] Silver Weight: 0.0563 oz.
1944 P Jefferson Nickel. The 1944 P Jefferson Nickel is estimated to be worth an average of 10 cents and one in certified new condition (MS +) can be worth $ 420.
While it can be assumed that nickel is worth no more than face value, some of these coins can have significant value depending on yield, year, rarity and condition. 1943 Jefferson Nickel is a war nickel and as such contains a small amount of silver in addition to other alloys.
To signify the alloy change, the mint has placed a large mint mark above Monticello on the back of the Jefferson Nickel. S means the coin was minted by the San Francisco Mint. You will also find two other mint marks on these stuivers. P for the Philadelphia Mint and D for the Denver Mint.
1942 P Jefferson nickel. Estimated the value of the 1942 P Jefferson Nickel at an average of 56 cents, New State Certificate (MS +) can be worth $ 70.
This means that the coin was minted in New York’s West Point Mint. D stands for Denver Mint, P stands for Philadelphia Mint and S stands for San Francisco Mint.
Most of the high quality Jefferson nickel values are found in the early 1938 and 1939 years. They are worth 25 cents to 2 to 25, depending on the date, mint mark and condition. Additionally, War Silver Nickel from 1942-1945 has a minimum value of $ 0.72 each due to the silver content in good condition.
Here are the 10 most valuable coins:
The term Silver War Nickels refers to those made by the United States Mint from mid-1942 to 1945, and these coins have a valuable silver grade available to collectors and investors.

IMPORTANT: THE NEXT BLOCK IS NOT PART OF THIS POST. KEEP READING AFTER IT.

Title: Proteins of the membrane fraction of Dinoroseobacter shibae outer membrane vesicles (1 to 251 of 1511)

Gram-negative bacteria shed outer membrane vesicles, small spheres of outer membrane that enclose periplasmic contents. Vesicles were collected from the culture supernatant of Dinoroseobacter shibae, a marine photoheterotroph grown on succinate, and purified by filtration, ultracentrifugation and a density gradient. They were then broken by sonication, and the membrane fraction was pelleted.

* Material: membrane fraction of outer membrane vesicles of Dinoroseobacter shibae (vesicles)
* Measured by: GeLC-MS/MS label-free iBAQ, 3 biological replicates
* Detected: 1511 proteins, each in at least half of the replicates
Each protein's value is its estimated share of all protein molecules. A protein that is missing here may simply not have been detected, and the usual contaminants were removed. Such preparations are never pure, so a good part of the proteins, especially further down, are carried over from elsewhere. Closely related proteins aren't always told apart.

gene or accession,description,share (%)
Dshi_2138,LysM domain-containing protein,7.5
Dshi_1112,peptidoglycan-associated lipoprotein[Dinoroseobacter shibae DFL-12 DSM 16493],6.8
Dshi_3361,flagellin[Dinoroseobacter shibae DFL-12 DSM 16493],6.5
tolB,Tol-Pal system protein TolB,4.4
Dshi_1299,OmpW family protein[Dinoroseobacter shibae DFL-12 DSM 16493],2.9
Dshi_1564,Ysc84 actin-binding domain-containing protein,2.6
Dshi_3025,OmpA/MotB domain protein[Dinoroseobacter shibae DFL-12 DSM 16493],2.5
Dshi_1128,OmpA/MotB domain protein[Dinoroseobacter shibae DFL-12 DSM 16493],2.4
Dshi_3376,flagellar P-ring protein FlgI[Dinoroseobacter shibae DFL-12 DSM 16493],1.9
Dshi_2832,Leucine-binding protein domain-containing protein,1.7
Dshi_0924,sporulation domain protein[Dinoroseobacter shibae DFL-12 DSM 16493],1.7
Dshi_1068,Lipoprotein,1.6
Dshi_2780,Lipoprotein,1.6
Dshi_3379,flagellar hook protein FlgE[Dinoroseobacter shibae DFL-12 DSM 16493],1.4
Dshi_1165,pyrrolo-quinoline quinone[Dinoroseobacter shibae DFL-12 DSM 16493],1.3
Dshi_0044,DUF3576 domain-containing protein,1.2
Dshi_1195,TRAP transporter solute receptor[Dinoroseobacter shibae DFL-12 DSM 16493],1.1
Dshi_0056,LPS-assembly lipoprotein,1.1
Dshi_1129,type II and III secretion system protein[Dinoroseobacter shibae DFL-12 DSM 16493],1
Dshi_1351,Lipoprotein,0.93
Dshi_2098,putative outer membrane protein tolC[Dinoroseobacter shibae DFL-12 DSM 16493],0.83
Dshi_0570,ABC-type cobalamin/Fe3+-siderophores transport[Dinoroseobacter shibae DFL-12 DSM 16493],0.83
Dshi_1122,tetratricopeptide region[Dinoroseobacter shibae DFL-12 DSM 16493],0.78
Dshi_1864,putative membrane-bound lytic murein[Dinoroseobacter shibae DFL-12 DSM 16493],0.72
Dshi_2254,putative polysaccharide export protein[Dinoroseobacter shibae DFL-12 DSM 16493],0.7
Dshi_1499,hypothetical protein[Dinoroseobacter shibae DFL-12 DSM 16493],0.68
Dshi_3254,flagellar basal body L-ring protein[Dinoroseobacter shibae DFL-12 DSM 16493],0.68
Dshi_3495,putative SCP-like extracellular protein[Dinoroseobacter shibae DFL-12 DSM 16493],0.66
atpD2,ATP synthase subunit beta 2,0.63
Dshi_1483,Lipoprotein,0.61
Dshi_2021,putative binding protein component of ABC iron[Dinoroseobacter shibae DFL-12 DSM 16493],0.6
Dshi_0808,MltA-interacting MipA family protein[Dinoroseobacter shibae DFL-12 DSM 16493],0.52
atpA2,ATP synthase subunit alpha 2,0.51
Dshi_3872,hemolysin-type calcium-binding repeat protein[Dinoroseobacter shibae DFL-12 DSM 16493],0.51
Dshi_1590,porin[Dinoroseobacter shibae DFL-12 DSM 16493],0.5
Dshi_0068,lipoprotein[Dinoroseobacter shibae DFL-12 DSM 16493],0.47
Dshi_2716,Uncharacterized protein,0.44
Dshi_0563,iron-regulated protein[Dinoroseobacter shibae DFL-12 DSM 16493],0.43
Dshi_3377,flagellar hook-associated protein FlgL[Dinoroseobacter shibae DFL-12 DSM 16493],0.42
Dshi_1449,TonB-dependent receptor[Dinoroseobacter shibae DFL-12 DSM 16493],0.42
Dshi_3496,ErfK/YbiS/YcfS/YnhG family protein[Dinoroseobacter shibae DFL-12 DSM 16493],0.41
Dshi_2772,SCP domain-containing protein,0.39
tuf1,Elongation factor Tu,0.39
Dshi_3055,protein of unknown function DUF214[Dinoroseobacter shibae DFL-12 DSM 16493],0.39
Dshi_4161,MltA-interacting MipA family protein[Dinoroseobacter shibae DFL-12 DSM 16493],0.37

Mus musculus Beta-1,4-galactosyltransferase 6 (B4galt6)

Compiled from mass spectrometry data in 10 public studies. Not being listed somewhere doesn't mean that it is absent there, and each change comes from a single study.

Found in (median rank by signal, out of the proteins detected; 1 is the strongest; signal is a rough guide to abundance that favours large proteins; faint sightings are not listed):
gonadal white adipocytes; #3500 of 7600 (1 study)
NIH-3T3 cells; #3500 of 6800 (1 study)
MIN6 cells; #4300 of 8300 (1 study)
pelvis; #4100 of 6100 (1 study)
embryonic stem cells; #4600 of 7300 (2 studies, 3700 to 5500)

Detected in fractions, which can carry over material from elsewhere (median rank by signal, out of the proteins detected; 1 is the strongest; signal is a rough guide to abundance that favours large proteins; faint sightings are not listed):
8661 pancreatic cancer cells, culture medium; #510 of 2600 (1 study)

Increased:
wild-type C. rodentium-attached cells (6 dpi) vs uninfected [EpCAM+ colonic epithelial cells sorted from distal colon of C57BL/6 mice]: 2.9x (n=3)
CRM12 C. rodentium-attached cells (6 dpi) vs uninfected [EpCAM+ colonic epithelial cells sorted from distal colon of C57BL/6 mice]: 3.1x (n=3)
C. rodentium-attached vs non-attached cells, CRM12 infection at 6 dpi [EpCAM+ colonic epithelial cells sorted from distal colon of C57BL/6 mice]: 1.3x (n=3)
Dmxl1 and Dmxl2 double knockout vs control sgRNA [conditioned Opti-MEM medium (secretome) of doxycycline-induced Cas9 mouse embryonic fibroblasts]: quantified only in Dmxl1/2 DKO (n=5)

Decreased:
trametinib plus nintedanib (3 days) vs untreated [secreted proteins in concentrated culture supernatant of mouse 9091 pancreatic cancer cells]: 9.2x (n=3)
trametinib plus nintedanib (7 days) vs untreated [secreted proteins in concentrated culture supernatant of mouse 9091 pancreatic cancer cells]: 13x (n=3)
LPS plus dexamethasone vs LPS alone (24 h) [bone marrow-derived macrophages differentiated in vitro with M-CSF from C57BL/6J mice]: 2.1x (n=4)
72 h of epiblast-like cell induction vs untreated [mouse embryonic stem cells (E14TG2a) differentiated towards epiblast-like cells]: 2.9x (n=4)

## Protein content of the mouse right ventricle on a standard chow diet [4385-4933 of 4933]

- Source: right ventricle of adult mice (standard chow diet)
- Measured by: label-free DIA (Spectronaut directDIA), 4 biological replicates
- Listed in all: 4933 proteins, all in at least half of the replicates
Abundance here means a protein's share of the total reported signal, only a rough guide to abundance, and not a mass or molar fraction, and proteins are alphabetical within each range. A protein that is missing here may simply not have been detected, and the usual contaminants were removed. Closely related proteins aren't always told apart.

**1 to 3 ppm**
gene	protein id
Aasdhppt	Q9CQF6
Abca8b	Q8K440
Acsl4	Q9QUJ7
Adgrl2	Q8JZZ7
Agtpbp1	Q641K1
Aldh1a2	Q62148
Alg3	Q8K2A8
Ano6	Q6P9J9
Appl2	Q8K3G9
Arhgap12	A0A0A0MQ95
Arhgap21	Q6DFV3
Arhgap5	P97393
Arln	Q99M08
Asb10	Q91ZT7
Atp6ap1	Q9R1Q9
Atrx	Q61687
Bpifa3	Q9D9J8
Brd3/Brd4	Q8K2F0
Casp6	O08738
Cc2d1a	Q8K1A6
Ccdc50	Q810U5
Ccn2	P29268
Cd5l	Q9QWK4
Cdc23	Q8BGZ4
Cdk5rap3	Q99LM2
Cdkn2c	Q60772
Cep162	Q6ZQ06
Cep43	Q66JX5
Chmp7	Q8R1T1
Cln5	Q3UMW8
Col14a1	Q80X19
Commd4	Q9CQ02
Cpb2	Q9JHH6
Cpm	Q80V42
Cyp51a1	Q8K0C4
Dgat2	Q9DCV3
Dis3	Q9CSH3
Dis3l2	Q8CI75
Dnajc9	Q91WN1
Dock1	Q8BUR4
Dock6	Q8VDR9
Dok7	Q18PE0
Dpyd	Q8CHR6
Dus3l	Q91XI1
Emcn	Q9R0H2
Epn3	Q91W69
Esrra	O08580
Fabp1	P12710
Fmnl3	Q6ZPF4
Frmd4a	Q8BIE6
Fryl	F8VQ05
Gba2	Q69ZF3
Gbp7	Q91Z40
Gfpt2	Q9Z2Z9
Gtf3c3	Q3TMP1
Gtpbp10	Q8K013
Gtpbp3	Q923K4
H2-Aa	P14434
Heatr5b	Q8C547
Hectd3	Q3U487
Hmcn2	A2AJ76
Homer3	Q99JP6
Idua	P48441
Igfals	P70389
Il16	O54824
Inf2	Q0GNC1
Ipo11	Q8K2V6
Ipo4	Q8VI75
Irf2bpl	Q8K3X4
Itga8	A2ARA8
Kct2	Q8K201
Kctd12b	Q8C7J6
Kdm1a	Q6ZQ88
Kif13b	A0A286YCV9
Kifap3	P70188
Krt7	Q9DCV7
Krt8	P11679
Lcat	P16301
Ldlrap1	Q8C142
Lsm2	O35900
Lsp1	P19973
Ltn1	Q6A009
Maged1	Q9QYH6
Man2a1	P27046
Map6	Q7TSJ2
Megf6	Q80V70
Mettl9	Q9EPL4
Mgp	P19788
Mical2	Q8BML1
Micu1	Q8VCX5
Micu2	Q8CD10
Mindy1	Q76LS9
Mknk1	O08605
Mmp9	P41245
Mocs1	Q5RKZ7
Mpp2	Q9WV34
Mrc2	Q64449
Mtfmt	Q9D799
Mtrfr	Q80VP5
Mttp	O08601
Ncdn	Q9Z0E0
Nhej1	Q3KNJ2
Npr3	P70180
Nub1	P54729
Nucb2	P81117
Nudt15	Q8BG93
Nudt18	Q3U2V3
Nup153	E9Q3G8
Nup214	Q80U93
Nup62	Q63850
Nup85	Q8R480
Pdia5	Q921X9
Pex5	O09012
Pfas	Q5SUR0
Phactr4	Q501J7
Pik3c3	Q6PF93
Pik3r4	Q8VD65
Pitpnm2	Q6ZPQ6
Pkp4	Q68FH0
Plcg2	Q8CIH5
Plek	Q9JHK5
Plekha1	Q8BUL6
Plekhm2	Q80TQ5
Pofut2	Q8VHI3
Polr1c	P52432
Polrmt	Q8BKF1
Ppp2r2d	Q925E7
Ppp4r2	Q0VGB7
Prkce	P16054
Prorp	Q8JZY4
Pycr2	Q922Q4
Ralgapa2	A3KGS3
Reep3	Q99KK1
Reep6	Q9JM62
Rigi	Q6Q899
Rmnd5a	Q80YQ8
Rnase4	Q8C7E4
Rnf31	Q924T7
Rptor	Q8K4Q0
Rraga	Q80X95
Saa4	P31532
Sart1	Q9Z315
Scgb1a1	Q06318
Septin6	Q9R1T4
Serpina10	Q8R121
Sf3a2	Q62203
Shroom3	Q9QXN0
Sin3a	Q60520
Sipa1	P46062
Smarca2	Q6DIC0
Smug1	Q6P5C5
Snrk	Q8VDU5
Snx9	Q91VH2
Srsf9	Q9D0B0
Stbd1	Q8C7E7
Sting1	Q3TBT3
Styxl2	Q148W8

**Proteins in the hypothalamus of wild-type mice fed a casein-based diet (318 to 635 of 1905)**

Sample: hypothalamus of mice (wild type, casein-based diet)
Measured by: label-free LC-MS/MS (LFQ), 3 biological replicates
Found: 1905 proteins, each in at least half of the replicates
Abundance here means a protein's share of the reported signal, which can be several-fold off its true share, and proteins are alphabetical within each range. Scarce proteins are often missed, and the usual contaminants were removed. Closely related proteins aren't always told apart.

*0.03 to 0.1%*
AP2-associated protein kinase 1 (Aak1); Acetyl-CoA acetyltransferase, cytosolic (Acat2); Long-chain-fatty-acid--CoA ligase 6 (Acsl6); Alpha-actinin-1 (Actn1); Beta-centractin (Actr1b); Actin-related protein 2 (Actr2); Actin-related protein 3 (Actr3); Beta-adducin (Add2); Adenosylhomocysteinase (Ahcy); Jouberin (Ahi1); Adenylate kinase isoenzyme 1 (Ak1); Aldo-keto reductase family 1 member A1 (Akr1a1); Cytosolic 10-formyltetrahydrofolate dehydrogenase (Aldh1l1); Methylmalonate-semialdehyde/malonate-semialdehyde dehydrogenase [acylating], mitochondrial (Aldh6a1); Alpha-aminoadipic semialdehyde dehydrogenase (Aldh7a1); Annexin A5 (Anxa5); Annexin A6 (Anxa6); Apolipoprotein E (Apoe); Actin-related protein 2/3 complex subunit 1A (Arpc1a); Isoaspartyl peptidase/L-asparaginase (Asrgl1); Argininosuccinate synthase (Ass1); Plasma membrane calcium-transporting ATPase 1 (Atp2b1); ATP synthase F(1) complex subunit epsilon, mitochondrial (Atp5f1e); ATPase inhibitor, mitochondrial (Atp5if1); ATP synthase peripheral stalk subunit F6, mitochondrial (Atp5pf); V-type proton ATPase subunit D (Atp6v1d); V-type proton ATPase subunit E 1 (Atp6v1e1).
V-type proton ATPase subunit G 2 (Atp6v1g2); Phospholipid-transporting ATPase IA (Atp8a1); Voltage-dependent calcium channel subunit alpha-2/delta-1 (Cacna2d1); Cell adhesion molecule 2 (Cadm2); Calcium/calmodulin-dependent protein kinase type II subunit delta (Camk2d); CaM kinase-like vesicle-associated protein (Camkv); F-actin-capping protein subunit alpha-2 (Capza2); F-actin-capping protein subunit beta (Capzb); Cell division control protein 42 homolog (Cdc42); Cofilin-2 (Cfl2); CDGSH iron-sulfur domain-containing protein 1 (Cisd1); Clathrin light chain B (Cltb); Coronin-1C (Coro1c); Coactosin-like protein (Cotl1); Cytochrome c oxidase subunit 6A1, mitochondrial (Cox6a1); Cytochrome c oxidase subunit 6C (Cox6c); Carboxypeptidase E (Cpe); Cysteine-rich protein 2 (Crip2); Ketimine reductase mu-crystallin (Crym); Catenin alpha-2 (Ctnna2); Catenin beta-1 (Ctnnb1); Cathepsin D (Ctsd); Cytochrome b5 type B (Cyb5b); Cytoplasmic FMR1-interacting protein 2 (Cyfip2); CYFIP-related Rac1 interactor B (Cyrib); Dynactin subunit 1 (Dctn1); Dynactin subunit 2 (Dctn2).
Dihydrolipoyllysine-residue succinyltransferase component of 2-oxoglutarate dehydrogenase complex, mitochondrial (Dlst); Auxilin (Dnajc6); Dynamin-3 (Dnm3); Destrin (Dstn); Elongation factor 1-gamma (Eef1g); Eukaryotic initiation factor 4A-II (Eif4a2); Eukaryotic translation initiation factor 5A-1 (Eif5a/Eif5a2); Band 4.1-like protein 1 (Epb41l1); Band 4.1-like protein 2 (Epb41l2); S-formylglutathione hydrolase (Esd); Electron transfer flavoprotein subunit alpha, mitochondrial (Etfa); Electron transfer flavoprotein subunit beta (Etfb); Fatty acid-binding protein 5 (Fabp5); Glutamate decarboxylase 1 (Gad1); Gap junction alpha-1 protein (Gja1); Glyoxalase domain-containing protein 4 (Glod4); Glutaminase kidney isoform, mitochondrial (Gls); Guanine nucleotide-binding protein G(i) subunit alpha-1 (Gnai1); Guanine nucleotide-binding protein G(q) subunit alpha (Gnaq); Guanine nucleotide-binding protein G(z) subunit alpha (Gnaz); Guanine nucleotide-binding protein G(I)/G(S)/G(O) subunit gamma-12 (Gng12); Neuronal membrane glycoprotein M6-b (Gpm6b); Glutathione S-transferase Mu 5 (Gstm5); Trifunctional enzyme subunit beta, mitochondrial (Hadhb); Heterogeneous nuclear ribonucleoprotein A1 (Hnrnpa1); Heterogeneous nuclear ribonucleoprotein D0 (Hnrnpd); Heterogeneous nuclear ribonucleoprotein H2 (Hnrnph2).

There are an estimated 30 steel beds dating back to 1944, each priced from 75,000 to over 375,000 depending on quality. However, 1944 Lincoln cents are quite common overall and can be bought for around 10-20 cents in most circulating figures.
Jefferson nickels, made between 1942 and 1945, are also known as war nickels and are made up of 35% silver. This means they are worth more than face value and most have been withdrawn from circulation. An easy way to identify these most valuable coins is to look at the reverse.
Nickel. Worth 5 cents. It consists of a mixture of nickel and copper.
Mintmark: A letter or other mark on a part that identifies the party who made the part. If the date on an American coin is written without a mint mark, it means the coin has no mint mark and was (usually) minted in Philadelphia.
The American crown also went from 90% silver to nickel and copper in 1964. Older crowns are therefore worth more than 10 hours. American nickel is currently composed of copper and nickel. The most recent one of value is War Nickels (1942-1945).
The composition of a 1964 nickel is a combination of nickel cups. Nickel 1964 contains 0% silver. The only Jefferson nickel with silver dates from 1942-1945 and contained 35% silver.
Other Rare Stocks Jefferson Nickel
estimated the value of the 1943 Penny S Steel Wheat at an average of 65 cents, one in certified new condition (MS +) could be worth $ 25.
Nickel, coined in the United States between 1942 and 1945, is made up of 35% silver. These are often referred to as Silver War Nickels. Usually all other nickels are 75% copper and 25% nickel.